Friday, May 17, 2013
GTN Mailbag: On passers and catchers
By Gary Laney
BATON ROUGE, La. -- GTN writer Gary Laney took your questions, which leaned heavily toward quarterbacks and receivers in the week after LSU took a commitment from junior college wide receiver D'haquille Williams and sent an offer out to quarterback Brandon Harris:
Andy (Portland, Ore.): With Brandon Harris, DeShone Kizer and Mason Rudolph looking like the three main quarterbacks on LSU's wish list, it looks like LSU is going in the direction of the mobile quarterback. Given LSU's history of getting more out of pocket passers (JaMarcus Russell, Matt Flynn) than run-first guys (Jordan Jefferson), should LSU be targeting runners?
Gary Laney: There are two things that jump into my mind that are different now than in the past.
Before coaching Joe Flacco in the NFL, Cam Cameron had success with a mobile QB in college in Antwaan Randle-El.
One, Cam Cameron is the offensive coordinator. He's a spread-the-field guy who had good success with a mobile quarterback (Antwaan Randle-El) in his last stint as a college head coach.
Second, I think the purpose of a mobile QB has been tweaked in the spread-option offense. Accuracy as a passer and reading coverage has become more valued for mobile QBs, because the option aspect of the offense tends to make defenses have to compromise their pass coverage out of respect for the option game.
So in a sense, I think LSU is looking for a pure passer who can also run, as opposed to an athletic quarterback who can also pass a little.
From @Key504Man: Does Speedy Noil's tweet of his top three (USC, Florida and Texas A&M) mean LSU is signing too many receivers?
GL: LSU has two receiver commitments in the above-mentioned Williams and Tony Upchurch (Pearland, Texas/Dawson) and is a strong contender for four more, with offers to three ESPN 150 receivers in Louisiana (including Noil, who is technically listed as an athlete) and another ESPN 150 receiver in Saeed Blacknall (Manalapan, N.J./Manalapan).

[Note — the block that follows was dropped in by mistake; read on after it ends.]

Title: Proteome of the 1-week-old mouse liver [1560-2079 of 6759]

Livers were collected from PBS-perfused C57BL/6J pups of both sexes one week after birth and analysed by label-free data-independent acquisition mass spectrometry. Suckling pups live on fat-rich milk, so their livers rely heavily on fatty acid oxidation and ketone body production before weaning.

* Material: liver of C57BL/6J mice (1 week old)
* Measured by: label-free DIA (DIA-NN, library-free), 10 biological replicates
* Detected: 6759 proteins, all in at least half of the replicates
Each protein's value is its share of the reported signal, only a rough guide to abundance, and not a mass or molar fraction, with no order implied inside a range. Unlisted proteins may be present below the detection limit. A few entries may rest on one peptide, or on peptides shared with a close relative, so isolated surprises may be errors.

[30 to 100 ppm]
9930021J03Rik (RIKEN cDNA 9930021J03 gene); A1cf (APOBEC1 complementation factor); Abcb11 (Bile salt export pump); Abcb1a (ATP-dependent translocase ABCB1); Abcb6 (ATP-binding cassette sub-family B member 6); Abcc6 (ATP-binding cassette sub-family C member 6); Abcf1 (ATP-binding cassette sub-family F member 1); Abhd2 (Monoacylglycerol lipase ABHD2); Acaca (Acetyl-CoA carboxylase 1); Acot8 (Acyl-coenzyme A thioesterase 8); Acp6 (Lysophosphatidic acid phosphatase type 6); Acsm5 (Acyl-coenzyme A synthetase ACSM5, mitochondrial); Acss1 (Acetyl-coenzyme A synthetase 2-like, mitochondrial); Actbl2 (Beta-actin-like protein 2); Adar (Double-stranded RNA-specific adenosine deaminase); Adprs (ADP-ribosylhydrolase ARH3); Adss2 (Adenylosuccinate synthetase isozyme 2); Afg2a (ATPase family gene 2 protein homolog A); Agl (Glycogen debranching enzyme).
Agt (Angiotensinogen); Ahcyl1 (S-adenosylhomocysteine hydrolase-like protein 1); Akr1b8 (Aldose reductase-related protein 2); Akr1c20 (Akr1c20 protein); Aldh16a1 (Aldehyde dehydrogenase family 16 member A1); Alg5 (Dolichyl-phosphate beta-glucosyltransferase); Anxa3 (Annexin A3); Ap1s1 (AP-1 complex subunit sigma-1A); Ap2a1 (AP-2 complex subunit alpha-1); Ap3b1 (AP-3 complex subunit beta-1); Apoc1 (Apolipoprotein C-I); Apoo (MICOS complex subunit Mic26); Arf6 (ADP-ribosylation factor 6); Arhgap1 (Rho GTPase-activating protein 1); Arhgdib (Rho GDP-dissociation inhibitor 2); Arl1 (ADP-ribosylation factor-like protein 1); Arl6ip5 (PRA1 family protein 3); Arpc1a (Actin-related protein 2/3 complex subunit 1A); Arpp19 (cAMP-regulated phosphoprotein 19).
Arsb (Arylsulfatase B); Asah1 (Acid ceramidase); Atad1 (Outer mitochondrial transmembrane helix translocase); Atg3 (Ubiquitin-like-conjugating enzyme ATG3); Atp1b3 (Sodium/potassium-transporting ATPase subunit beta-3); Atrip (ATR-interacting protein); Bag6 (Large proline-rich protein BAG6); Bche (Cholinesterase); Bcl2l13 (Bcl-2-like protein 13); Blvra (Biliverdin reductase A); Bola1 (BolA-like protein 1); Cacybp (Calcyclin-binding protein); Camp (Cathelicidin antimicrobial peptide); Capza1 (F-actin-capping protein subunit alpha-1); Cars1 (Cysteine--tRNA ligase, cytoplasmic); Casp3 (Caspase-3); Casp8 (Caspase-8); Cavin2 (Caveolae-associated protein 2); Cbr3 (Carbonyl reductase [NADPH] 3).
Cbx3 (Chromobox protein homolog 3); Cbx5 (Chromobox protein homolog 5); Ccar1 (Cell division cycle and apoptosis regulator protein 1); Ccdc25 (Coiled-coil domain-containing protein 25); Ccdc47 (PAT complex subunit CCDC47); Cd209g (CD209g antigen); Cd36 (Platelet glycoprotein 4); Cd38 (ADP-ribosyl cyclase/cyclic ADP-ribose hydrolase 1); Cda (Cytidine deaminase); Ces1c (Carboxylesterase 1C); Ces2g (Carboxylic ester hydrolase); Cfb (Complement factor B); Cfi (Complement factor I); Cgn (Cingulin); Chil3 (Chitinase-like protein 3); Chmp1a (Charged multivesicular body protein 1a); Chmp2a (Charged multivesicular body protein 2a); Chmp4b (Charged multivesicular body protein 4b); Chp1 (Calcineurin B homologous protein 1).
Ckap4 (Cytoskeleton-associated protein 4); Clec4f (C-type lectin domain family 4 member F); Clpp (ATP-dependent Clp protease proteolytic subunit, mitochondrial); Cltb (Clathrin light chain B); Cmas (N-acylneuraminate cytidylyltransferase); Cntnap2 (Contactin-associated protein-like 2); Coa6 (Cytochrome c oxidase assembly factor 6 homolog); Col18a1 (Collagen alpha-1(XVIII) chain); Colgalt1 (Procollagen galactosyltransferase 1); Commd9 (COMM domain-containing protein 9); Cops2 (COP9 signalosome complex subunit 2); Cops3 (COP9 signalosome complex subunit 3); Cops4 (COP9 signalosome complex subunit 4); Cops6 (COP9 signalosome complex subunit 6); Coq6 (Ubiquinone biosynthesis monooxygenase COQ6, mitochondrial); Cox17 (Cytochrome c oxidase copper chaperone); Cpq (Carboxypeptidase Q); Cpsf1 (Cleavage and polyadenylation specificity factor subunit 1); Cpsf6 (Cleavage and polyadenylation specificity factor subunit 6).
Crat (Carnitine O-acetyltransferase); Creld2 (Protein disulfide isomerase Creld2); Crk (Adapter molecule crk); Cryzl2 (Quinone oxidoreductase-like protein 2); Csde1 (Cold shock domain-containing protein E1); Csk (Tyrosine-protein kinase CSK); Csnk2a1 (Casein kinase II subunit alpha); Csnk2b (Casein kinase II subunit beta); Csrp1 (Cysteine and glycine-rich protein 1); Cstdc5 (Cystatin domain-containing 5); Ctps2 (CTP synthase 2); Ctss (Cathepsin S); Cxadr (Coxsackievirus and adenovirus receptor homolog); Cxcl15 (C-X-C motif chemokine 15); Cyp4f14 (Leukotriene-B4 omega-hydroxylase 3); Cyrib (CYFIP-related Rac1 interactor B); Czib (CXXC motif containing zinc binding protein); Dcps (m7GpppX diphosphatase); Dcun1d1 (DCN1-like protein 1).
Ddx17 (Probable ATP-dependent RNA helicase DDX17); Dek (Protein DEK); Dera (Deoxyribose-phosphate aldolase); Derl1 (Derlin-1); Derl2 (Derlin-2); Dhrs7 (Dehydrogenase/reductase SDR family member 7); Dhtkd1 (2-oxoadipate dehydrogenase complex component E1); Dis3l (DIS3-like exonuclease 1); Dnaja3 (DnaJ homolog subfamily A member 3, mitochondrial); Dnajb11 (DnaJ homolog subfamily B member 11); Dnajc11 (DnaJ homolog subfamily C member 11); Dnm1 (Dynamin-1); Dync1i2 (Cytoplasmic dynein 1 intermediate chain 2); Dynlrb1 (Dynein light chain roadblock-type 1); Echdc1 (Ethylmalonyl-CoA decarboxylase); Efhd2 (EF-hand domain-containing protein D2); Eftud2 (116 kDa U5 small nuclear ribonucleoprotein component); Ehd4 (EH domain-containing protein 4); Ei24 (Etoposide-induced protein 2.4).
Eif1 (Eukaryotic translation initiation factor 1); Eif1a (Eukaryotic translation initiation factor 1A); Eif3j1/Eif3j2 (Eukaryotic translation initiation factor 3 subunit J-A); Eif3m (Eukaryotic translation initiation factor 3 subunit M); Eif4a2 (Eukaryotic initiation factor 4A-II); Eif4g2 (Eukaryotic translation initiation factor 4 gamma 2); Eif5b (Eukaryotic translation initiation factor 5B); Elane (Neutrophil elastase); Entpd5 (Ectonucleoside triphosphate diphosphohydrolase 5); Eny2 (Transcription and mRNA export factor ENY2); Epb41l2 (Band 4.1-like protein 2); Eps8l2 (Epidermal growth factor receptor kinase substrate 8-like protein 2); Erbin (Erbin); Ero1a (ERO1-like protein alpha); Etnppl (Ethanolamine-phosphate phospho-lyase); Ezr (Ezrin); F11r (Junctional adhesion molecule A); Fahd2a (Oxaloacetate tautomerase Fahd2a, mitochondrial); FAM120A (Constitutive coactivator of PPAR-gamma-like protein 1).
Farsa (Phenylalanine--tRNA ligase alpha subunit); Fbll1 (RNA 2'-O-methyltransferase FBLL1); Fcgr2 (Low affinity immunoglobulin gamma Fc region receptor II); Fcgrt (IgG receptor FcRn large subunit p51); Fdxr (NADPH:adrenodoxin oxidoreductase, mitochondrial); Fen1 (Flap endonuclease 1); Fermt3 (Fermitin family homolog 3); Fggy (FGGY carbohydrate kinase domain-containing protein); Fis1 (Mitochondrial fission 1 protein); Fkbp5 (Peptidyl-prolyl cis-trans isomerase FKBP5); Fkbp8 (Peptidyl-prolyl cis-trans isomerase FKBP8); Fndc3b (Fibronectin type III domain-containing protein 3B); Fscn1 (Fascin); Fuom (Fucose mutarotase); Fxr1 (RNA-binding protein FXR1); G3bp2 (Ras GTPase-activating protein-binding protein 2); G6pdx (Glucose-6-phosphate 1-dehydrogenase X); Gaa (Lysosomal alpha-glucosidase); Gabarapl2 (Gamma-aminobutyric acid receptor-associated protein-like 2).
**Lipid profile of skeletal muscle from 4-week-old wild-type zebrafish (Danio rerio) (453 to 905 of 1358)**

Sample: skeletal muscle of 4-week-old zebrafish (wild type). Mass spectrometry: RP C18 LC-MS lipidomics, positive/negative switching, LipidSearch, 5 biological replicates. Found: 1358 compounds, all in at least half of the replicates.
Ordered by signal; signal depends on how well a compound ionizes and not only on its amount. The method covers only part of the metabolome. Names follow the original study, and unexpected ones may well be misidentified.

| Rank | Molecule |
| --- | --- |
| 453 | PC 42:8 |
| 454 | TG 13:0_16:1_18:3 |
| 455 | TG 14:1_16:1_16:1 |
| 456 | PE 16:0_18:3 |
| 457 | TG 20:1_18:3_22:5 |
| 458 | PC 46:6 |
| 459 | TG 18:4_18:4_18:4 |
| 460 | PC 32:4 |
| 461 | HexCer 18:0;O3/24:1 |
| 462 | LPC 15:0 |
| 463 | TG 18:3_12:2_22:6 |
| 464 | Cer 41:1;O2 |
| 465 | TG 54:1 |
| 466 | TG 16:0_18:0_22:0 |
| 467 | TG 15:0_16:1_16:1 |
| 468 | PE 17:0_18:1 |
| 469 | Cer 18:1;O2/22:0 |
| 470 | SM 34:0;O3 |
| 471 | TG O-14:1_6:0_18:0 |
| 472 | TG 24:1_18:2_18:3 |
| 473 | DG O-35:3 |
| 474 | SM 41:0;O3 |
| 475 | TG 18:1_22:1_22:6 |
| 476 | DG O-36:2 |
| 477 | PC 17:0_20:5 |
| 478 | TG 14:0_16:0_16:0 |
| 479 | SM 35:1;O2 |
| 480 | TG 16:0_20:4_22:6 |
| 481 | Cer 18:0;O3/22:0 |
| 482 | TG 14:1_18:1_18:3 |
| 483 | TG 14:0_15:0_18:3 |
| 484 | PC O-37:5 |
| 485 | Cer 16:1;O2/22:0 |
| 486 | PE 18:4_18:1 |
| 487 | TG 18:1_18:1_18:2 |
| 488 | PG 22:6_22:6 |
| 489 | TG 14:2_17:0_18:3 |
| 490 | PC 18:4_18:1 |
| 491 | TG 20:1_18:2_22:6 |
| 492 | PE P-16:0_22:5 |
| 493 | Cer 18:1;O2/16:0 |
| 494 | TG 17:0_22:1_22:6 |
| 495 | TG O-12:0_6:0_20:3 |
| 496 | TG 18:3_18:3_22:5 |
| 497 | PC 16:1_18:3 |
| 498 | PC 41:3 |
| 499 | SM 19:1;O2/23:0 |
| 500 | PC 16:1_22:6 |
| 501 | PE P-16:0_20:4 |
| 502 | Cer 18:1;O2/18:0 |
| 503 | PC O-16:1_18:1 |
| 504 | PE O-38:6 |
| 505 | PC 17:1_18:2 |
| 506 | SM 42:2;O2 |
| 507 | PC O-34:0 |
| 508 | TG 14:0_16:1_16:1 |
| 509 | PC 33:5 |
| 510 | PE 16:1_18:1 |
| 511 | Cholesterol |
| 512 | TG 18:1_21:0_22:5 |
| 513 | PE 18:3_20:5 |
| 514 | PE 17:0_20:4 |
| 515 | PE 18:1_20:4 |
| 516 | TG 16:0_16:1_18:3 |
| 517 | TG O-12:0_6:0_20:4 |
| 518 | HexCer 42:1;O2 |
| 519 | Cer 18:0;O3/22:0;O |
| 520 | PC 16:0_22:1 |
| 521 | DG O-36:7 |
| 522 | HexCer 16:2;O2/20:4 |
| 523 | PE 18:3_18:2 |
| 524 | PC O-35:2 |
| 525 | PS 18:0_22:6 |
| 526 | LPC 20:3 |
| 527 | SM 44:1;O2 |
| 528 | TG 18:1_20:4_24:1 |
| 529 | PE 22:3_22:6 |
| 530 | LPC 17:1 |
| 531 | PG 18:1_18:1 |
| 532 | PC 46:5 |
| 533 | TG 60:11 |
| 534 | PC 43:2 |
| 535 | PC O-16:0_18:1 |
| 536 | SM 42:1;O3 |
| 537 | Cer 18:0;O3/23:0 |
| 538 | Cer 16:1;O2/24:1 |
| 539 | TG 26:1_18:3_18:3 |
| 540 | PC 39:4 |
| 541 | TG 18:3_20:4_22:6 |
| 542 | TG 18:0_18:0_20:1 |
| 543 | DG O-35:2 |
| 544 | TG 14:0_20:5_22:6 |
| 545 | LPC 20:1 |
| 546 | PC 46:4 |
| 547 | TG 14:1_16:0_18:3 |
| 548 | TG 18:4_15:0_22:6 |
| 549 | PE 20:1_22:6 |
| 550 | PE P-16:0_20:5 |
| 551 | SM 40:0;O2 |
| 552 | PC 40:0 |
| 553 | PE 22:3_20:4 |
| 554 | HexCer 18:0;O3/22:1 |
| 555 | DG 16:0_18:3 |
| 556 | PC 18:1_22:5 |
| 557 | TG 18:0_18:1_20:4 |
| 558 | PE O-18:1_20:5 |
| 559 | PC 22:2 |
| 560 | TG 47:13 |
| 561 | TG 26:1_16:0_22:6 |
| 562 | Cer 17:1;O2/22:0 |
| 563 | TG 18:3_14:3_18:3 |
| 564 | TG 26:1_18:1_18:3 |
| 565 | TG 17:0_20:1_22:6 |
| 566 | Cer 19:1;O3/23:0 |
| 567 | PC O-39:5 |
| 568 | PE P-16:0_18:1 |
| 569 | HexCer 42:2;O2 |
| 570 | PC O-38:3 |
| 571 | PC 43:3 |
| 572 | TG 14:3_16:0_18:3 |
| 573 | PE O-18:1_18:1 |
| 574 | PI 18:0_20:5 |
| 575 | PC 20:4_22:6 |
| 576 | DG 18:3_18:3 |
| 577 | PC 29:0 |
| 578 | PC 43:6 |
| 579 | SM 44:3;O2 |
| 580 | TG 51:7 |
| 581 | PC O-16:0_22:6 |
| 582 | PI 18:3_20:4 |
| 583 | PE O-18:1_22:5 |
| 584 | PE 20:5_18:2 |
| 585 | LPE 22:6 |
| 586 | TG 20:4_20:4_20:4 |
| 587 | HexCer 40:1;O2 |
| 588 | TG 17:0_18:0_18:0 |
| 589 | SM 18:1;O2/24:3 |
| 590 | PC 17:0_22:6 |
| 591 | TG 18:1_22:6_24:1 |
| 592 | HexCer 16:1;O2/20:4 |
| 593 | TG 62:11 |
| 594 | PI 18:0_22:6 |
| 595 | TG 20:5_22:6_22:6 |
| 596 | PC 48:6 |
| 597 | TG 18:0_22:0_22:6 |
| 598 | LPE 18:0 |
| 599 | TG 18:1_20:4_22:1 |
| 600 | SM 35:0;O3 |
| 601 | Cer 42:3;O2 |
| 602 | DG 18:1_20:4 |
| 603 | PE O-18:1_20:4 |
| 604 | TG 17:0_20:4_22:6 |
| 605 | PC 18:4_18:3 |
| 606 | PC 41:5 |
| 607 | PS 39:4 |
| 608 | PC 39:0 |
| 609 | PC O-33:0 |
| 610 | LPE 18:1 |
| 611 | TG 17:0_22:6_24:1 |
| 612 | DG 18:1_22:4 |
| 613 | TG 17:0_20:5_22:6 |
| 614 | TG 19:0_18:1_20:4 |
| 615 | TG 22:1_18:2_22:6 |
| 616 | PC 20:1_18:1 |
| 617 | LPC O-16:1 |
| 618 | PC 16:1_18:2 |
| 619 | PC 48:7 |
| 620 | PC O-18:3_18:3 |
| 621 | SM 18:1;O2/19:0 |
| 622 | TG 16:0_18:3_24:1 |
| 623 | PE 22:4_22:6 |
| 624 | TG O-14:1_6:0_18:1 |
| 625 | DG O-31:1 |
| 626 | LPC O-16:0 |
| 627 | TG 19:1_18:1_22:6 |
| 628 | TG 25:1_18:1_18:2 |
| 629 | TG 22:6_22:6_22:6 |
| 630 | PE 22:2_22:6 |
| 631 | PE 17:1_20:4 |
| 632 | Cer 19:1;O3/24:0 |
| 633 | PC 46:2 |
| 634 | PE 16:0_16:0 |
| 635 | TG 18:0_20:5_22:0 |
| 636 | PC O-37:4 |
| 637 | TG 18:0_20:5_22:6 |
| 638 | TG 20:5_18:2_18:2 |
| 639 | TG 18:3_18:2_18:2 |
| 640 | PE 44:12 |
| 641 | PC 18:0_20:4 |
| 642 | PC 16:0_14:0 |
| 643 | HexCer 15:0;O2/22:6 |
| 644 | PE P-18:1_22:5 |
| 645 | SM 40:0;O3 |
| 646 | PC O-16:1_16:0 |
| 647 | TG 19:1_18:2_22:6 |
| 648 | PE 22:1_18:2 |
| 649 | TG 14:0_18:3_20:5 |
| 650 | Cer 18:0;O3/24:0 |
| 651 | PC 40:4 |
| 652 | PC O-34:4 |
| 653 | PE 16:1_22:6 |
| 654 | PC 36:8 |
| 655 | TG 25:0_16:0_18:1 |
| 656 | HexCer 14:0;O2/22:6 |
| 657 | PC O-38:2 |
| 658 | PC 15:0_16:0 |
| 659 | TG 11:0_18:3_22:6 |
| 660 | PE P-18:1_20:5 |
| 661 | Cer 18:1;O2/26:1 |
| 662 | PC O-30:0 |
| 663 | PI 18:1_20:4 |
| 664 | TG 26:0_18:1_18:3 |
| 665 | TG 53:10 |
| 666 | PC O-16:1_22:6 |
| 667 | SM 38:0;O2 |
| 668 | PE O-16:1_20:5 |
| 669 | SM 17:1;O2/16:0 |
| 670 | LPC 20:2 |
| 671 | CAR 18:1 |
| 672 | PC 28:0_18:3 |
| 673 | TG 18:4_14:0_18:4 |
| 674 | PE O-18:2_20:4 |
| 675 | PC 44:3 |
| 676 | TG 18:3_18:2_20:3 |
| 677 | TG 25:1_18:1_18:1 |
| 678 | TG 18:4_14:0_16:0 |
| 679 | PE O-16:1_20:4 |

That's a lot of receivers in one recruiting cycle and makes you wonder if LSU would take all six if they could. I don't think that's a big factor in Noil's recent tweet.
It wasn't long ago when LSU fans were on "commitment watch" with Noil, and now he's saying LSU is not in his top three. I wouldn't be overly concerned if I were LSU at this point. Noil is looking at the postseason to pick a school, and if he likes what he sees in LSU's offense, I think LSU will be fine with him.
From Rick (Houston): I'm hearing Noil and [Trey] Quinn may have soured on LSU after the Williams commitment. If so, I'd much rather have the guy who'll be around 3-4 years than the guy who will be around one or two years.
GL: I've already addressed Noil, so now I'll take on the Quinn question.
I exchanged emails with Quinn's father, who told me any notion of Trey souring on LSU is false.
"We have a great relationship with LSU and I don't expect that to change," Dave Quinn said.
Having said that, I think it's also clear that, like Noil, Quinn is approaching the recruiting process with eyes and mind wide open to what's out there. I see the same thing from Harris. With this year's crop of in-state players, I've seen a prevailing desire to go through the process and seriously consider what's out there, rather than quickly committing to the state school
Is that a poor reflection on LSU? Perhaps in a small way, from the standpoint that this is an offense-heavy class in Louisiana, and that's the side of the ball where LSU has had recent troubles. If this was a defense-heavy class, I'd imagine LSU would have a couple more top in-state commitments excited to play for the proven John Chavis, "DB U," Brick Haley's NFL factory of a D-line, and all that.
But the hesitancy also reflects the quality of the class in Louisiana. When you're a Quinn or a Harris or a Leonard Fournette or Noil, and you're hearing from the likes of Alabama, Ohio State, USC, etc., there's a tendency to want to consider all options.